Winter is coming
Photo by Evan Krape October 31, 2019
How and when UD evaluates the weather and shares decisions with the campus
As temperatures continue to get cooler each night, University of Delaware Campus and Public Safety share important information about the process used for evaluating the need for delays and/or closures of the University.
This article is designed to help the campus community understand how a winter closure decision is made, when those decisions are typically made and the communication channels that are used to share important weather-related information. An important fact to remember is the use of the word “closure” does not truly mean the University is closed. Essential personnel are on campus and providing critical services, such as public safety, health services, snow-plowing, as well as providing students with housing and dining services.
How a decision is made
Safety for students, faculty and staff is the primary consideration for any decision to close or delay classes. Factors that will be evaluated include road and sidewalk conditions on campus as well as the surrounding region. When assessing this information, a variety of sources are considered including University, Newark and State Police. Typically, the Grounds Department has crews working in the early morning hours to clear University roads, parking lots and sidewalks. Other factors that are evaluated include the weather predictions by the National Weather Service; state, county and local municipal government closures; regional higher education and K-12 school district closures; and any existing state of Delaware or city of Newark driving restrictions.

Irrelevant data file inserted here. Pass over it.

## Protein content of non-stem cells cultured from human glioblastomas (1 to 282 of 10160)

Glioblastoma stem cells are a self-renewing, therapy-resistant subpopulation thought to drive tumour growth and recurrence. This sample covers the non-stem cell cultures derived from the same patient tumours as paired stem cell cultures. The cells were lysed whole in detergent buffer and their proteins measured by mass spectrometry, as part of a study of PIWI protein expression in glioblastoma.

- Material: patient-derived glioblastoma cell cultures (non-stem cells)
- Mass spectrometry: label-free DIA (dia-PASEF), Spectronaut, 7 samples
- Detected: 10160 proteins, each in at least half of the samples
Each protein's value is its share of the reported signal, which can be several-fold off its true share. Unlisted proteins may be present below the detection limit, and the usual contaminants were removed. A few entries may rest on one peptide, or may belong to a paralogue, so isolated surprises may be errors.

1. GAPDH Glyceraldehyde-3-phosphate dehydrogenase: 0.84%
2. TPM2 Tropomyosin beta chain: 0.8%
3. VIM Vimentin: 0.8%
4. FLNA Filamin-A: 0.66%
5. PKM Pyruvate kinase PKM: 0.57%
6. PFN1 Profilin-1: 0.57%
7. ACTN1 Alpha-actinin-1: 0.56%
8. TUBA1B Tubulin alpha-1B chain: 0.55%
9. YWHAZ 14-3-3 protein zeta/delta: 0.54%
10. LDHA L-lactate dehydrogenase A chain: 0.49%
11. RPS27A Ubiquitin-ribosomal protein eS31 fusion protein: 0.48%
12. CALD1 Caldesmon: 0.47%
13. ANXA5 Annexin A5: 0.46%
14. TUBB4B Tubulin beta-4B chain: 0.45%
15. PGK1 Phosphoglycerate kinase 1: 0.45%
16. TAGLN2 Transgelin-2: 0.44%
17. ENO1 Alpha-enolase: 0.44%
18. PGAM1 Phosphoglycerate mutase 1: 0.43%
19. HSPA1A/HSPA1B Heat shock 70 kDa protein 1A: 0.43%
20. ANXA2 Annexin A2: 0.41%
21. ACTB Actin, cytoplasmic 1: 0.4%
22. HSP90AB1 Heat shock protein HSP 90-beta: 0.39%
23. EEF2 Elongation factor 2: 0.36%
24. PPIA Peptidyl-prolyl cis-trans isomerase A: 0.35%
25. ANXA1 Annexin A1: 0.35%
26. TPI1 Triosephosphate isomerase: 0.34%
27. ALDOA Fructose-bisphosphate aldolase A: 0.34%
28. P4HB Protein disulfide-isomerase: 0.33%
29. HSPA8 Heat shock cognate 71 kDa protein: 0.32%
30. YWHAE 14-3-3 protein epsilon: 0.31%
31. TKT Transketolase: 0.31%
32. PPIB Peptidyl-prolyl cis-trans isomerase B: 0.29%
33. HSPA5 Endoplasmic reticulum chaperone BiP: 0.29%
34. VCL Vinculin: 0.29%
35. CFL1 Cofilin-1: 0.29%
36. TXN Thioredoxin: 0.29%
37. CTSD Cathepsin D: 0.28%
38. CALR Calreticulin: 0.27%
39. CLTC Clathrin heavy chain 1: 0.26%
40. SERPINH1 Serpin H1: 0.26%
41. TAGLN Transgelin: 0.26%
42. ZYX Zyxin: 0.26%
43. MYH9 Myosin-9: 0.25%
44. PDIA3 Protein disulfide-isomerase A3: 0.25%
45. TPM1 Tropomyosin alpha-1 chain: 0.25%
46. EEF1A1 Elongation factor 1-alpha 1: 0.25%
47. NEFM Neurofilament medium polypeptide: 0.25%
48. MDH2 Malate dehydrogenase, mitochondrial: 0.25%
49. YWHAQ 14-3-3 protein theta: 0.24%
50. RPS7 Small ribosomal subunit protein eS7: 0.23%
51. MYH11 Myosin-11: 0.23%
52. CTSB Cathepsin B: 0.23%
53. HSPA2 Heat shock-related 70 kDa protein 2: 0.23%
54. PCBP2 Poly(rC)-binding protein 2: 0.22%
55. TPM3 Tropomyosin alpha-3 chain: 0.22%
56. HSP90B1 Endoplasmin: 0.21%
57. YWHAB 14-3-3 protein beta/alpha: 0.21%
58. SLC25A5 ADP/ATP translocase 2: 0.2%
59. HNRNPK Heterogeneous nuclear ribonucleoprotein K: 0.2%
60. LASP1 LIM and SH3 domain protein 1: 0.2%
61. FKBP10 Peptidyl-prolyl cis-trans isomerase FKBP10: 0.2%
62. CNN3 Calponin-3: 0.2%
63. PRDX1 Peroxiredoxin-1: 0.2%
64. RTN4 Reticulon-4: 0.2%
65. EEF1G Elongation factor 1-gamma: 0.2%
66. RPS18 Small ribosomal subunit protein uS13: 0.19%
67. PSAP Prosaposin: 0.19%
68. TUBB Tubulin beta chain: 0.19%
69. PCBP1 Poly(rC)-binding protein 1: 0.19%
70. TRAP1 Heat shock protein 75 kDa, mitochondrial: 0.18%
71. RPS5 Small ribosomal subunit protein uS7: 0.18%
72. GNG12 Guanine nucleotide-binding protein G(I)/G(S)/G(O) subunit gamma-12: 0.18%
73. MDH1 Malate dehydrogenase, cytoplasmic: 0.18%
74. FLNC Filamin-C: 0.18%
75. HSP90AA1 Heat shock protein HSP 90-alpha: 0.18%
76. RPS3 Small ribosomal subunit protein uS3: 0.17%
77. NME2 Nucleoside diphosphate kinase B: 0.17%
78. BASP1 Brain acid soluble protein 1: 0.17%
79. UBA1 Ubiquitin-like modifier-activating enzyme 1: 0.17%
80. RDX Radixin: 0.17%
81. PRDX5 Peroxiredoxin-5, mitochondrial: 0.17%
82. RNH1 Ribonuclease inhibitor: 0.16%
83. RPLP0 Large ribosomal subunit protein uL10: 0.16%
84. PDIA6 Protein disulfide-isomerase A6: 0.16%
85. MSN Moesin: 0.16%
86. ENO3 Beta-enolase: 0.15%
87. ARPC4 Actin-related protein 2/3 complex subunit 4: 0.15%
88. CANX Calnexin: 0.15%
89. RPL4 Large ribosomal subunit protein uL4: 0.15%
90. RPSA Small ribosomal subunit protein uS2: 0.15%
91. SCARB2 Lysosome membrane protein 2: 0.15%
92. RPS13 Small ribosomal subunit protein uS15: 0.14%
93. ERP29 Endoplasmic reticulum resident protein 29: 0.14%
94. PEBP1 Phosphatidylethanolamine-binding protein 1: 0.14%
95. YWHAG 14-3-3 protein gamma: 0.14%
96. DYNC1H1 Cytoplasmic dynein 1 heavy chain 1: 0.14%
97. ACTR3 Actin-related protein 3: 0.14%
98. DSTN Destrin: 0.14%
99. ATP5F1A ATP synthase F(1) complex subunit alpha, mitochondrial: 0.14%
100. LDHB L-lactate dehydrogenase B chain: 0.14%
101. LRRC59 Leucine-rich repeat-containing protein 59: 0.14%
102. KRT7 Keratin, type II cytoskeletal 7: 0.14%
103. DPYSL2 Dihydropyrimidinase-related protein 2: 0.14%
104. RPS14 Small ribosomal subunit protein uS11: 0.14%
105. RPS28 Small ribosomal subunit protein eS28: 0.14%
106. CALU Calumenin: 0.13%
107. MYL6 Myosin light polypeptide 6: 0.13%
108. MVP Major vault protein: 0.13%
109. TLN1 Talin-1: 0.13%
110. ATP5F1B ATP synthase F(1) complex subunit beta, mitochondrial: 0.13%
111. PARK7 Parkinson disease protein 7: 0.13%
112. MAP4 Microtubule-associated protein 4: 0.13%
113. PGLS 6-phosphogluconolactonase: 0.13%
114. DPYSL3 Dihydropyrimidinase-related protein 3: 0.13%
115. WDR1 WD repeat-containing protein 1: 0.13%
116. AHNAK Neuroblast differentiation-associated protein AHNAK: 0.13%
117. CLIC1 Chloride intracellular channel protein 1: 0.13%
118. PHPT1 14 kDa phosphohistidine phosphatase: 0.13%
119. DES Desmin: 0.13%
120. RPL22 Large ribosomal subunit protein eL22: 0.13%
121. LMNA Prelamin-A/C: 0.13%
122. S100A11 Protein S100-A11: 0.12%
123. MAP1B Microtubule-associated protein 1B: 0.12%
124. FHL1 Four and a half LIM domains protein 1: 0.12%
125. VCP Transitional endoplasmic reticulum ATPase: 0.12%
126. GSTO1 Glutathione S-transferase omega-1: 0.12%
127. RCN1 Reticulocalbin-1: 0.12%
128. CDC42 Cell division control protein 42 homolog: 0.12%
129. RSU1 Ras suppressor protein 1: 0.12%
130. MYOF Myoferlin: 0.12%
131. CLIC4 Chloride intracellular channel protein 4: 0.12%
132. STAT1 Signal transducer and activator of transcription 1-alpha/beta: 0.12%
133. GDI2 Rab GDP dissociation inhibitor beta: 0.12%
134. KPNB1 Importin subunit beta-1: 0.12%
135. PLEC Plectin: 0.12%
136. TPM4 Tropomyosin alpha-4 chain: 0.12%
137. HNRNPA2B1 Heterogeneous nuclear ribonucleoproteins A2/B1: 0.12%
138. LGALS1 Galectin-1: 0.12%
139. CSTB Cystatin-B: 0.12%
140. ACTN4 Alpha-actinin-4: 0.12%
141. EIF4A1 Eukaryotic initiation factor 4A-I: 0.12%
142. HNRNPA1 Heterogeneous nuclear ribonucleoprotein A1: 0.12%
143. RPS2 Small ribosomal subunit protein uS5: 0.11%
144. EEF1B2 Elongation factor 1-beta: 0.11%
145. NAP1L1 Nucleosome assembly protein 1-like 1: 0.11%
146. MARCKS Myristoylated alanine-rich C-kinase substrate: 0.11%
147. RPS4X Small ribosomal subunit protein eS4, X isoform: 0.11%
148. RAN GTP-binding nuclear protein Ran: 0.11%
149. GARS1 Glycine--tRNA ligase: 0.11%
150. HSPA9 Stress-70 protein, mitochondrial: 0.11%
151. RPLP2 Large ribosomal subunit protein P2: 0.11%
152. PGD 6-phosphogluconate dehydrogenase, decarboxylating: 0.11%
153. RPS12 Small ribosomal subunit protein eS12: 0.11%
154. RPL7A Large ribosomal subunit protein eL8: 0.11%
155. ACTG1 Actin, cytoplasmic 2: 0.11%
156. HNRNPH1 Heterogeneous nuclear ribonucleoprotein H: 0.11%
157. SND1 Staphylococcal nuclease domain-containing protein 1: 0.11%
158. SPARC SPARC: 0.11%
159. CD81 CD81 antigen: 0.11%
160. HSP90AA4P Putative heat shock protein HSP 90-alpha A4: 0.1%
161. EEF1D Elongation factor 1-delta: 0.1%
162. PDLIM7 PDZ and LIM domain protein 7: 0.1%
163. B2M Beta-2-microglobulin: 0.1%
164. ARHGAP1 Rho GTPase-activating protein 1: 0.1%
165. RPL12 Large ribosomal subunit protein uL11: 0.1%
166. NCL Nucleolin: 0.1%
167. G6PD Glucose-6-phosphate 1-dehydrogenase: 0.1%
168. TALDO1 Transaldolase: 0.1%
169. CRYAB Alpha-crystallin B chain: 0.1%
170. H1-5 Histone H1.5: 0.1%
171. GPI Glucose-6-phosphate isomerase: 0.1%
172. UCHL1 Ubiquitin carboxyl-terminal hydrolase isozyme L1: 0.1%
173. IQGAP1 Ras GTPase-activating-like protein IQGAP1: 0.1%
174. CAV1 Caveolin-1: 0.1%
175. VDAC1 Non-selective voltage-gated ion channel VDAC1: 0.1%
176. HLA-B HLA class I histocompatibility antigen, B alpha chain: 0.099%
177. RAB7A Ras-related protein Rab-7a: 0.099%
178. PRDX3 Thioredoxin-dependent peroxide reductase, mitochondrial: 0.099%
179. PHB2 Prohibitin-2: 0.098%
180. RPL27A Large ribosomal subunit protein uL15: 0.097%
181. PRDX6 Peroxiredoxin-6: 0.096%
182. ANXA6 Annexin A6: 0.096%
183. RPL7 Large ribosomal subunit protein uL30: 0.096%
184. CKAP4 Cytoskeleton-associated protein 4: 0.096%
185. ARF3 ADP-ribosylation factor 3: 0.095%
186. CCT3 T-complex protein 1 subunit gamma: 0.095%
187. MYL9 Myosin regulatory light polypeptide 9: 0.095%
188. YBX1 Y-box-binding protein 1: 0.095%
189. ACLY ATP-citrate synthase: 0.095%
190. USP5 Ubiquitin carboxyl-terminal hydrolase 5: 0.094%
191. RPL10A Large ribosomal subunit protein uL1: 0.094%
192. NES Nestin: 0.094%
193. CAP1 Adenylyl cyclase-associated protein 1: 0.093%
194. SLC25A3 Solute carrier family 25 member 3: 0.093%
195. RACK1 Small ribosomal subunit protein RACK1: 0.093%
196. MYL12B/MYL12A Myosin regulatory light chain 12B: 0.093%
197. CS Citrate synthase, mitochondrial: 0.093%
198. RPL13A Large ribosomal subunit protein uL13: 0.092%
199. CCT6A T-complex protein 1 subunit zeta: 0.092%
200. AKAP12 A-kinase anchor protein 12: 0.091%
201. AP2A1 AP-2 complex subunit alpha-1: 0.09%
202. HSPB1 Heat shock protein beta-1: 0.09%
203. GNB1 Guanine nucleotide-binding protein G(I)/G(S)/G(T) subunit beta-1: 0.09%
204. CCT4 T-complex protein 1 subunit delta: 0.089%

Predicting weather in the Mid-Atlantic states is often quite challenging, especially when predicting snow accumulations. Weather conditions and forecasts can change significantly within a matter of hours because of slight variations in storm track and intensity. The University evaluates a variety of forecasting models to make the decision, but those weather changes may mean the storm is stronger or weaker from when the initial decision is made.
When a decision is made
Campus and Public Safety officials will start to monitor weather conditions up to 72 hours in advance of any indication that winter weather may impact the region. If there is an indication that the weather may impact University operations, the Office of Communications and Marketing will post information through a variety of channels to include the UD homepage and social media. Campus and Public Safety participates in state of Delaware conference calls to receive real-time updates and to obtain assessments of road conditions.